Students at View Royal elementary were ushered into the school during recess on Thursday after a cougar was spotted near a playing field. Principal Rob Parker was one of the supervisors on duty, Jan. 12, during recess. While watching the children, Parker believes he saw a cougar in the woods near the E&N railway. The cougar was not seen on school grounds. “It looked like a real cougar and it was about 100 metres away,” Parker said. “I’ve never seen that before.” The woods and railway track are separated from the school field by a six-foot-high fence. “We immediately instructed the students get

back in the building,” Parker said. “As a precaution we kept the students inside at lunch too.” West Shore RCMP and conservation officers were called and attended, but were unable to determine if a cougar was in the area. Students who walk to school alone called their parents to see if they could get picked up instead. “We just wanted to err on the side of caution,” Parker said. “Students and staff responded immediately and under the situation I am very happy it ended successfully.”

www.goldstreamgazette.com • A7

What Parents Need to Know Dear Parents, The Foundation Skills Assessment (FSA), given to Grade 4 and 7 students, does not count towards your child’s marks. The results do not actively support your child’s learning. • FSA tests are expensive and waste money at a time when cuts are being made. • FSA tests do not help students learn or teachers teach. • FSA tests take valuable time away from more meaningful learning. • The data does not provide real help to students, parents, or schools. • The results are misused to rank schools and promote privatization. Teachers in the Sooke District recommend that parents write a letter to your school principal requesting that your child be exempted from the FSA. To learn more about your child’s progress and the real assessments done in the classroom, talk to her or his teacher.

A message from the Sooke Teachers’ Association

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DISTRICT OF HIGHLANDS 2012 REGULAR COUNCIL MEETING SCHEDULE January 9 and 23 February 6 and 20 March 5 and 19 April 2 and 16 May 7 and 22 June 4 and 18 July 16 August 20 September 4 and 17 October 1 and 15 November 5 and 19 December 3 and 17 Regularly Scheduled Council meetings are held at the Old School House 1589 Millstream Road @ 7pm A 2012 Council meeting calendar is available at the District Office, website or by email. District of Highlands 1980 Millstream Road, Victoria, BC V9B 6H1 P: 250-474-1773 | F: 250-474-3677 website: www.highlands.ca email: tneurauter@highlands.ca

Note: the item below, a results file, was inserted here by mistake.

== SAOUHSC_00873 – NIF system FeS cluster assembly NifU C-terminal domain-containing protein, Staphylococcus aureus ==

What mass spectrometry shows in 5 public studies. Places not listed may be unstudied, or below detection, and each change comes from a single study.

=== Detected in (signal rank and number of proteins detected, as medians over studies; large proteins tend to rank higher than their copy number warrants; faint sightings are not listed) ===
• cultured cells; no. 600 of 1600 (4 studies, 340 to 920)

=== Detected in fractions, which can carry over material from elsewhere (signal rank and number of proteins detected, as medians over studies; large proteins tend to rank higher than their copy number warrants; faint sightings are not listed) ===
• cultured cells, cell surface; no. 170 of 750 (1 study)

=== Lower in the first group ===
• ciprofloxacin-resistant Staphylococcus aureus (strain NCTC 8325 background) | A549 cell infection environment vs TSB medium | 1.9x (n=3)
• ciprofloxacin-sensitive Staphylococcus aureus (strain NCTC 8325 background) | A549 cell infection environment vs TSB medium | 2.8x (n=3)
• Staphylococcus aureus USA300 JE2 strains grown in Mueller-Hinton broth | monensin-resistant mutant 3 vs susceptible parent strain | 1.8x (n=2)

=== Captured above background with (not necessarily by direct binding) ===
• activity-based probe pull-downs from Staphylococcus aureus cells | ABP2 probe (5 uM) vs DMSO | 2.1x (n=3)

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A8 • www.goldstreamgazette.com A8 • www.goldstreamgazette.com

GOLDSTREAM NEWS GAZETTE

Wednesday, January 18, 2012 - GOLDSTREAM Wednesday, January 18, 2012 - GOLDSTREAM

EDITORIAL

NEWS GAZETTE NEWS GAZETTE

Penny Sakamoto Group Publisher Kevin Laird Editorial Director Edward (Ted) Hill Editor Oliver Sommer Advertising Director

The Goldstream News Gazette is published by Black Press Ltd. | 117-777 Goldstream Ave., Victoria, B.C. V9B 2X4 | Phone: 250-478-9552 • Fax: 250-478-6545 • Web: www.goldstreamgazette.com

OUR VIEW

Premiers wield collective clout B

.C. was among a handful of provinces comfortable with federal plans to base health-care transfer payments on gross domestic product starting in 2017-18. No surprise there. The stance ties right in with the B.C. Liberals’ current philosophy on labour contracts and other budgetary strategies. But at this week’s premier’s conference in Victoria — since 2003 the group has been collectively known as the Council of the Federation — Premier Christy Clark expressed concern about the per-capita funding model contained in the plan. She argued rightly that the feds need to factor age trends into their calculation of transfer payments. With seniors making up an increasing portion of B.C.’s population, the cost of health care here has the potential to rise by more than the six per cent annual boost in funding the feds have scheduled for the next five years. And certainly so in the years after that, when the guaranteed part of the yearly increase drops to three per cent. Having already chosen to avoid negotiating with the provinces on its health-care funding plan past 2014, when the current intergovernmental agreement expires, the Harper government will have to be given a good argument why it should change course. That will take sending a unified message to federal Finance Minister Jim Flaherty. The split in opinions between provinces on the Conservatives’ health funding plan showed cracks in the Council of the Federation. Clearly some jurisdictions are in a tougher financial position than others and need more help paying for health-care delivery. Clark’s bringing up the age factor in health-care transfer payments offers a good opportunity for the premiers to speak with a unified voice. It’s a perfect chance for the provinces to exercise the clout envisioned when the Council was formed and provide taxpayers with a level of federal oversight that holds more sway than our now-toothless Senate. What do you think? Give us your comments by email: editor@goldstreamgazette.com or fax 250-478-6545. All letters must have a name and a telephone number for verification. The Goldstream News Gazette is a member of the British Columbia Press Council, a self-regulatory body governing the province’s newspaper industry. The council considers complaints from the public about the conduct of member newspapers. If talking with the editor or publisher does not resolve your complaint about coverage or story treatment, you may contact the B.C. Press Council. Your written concern, with documentation, should be sent to B.C. Press Council, 201 Selby St., Nanaimo, B.C. V9R 2R2. For information, phone 888-687-2213 or go to www.bcpresscouncil.org.

2011 CCNA

2008 WINNER

Enbridge oil pipeline won’t happen A